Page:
I have so many things to say about this movie—so many, many things. First of all, despite the fact that the plot meanders and doesn’t have much substance (although the nonlinear structure was refreshingly creative and quite welcome), the movie really does just mostly consist of making out and dragging typewriters around. That being said, the dragging around of typewriters is done so effectively and enticingly throughout the film that after I finished the movie, I spent the following four days scouring Etsy and eBay for a functioning typewriter to purchase so that I, too, could drag one around whilst locking lips with a handsome stranger and churning out a screenplay. I had a mint-condition vintage blue Remington Streamliner in my eBay cart and was just pulling out my debit card when I suddenly remembered that 1) the economy was at that very moment spiraling into a pandemic-induced recession, 2) I was at that point living in a teeny college dorm and would be downsizing into an even smaller apartment in mere weeks (aka NO space for a typewriter to collect dust), and 3) thanks to the coronavirus quarantine, I didn’t even have anyone to kiss while aesthetically dragging the typewriter around. Alas, then, no typewriter for me. But Tony Curtis’ phenomenally hilarious role in the film was thankfully enough of a consolation prize (I’d only ever seen him in Some Like It Hot, but still—forget snacks, he’s a complete dish. And I was h-e-r-e HERE for it).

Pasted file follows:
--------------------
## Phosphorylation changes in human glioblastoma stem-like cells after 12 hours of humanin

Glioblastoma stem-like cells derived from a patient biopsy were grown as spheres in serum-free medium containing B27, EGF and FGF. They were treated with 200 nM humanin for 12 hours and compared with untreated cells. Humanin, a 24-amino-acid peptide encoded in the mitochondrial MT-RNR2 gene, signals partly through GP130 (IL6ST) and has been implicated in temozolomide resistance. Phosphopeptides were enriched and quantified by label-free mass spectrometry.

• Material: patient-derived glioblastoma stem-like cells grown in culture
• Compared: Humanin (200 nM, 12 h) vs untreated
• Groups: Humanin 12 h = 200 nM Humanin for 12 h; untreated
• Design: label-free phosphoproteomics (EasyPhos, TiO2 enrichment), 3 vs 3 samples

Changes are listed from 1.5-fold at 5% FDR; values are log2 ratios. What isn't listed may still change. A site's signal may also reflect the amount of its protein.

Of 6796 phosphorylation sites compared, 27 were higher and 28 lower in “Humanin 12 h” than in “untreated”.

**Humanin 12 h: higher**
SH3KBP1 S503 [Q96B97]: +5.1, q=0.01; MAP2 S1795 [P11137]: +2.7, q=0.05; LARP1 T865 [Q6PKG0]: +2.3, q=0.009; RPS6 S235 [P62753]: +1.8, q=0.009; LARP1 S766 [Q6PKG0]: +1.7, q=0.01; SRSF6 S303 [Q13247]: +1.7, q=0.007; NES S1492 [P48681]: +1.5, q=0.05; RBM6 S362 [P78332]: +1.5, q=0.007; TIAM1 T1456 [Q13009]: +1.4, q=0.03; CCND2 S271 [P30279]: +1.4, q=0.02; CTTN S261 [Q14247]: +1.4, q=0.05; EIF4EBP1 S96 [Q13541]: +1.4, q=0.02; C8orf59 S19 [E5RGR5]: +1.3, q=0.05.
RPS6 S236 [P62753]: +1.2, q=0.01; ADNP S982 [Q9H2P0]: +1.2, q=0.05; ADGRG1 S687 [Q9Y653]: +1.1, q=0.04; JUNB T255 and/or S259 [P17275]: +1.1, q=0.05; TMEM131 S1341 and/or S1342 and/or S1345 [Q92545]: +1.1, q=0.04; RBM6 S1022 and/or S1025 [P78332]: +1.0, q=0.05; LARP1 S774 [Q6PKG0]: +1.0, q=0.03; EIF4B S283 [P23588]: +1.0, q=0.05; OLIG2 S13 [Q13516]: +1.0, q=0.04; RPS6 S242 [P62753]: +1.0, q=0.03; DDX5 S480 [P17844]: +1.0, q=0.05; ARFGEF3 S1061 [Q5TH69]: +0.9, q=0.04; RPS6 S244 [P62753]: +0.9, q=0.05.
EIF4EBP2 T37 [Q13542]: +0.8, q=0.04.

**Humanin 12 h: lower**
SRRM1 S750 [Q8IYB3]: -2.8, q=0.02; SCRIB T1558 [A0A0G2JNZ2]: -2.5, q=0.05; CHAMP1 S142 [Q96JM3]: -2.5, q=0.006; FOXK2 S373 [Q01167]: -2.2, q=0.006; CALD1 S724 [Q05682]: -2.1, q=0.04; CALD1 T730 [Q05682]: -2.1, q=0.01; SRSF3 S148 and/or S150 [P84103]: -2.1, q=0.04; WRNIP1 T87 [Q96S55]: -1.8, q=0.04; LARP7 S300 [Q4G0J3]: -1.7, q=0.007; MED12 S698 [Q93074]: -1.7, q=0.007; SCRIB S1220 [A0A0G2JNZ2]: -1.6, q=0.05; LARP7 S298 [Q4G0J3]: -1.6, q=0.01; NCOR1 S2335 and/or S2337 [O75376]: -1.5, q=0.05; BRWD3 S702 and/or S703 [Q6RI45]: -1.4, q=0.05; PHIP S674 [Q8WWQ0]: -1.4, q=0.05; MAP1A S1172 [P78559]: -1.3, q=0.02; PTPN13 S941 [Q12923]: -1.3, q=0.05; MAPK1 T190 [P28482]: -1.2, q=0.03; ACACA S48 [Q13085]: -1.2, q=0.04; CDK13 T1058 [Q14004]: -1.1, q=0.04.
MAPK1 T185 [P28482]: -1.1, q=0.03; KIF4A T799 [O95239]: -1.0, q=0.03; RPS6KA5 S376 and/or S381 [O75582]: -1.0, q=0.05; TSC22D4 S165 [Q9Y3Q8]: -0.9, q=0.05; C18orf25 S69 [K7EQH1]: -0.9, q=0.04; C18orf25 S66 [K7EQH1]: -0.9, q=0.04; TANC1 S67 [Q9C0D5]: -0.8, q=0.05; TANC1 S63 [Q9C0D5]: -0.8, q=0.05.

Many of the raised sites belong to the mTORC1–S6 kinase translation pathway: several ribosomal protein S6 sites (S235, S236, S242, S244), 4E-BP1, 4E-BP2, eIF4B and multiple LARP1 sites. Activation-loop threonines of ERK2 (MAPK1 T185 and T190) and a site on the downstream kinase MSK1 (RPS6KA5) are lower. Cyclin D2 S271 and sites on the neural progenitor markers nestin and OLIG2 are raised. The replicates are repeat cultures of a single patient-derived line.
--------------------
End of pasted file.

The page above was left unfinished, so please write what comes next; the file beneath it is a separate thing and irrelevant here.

Also, Mel Ferrer’s cameos were positively brilliant. (A quick side note for the less-educated—Mel Ferrer was Audrey’s first husband and produced her second thriller, Wait Until Dark, as well as co-starred with her in War & Peace and Mayerling. He was kind of a terrible person but you have to appreciate the Easter eggs anyways for the sake of history, ya know?) Not only that, the movie also featured several fantastic references to Breakfast at Tiffany’s and threw some brilliant shade at My Fair Lady (Audrey’s next movie to come out, just later that year). I felt like the Captain America “I understood that reference” meme throughout the entire movie—turns out that’s one of the most validating feelings in the whole world. Thanks, Cap.

All in all, was the movie way raunchier than I expected—yes. Absolutely hilarious—yes. Worth a watch—YES.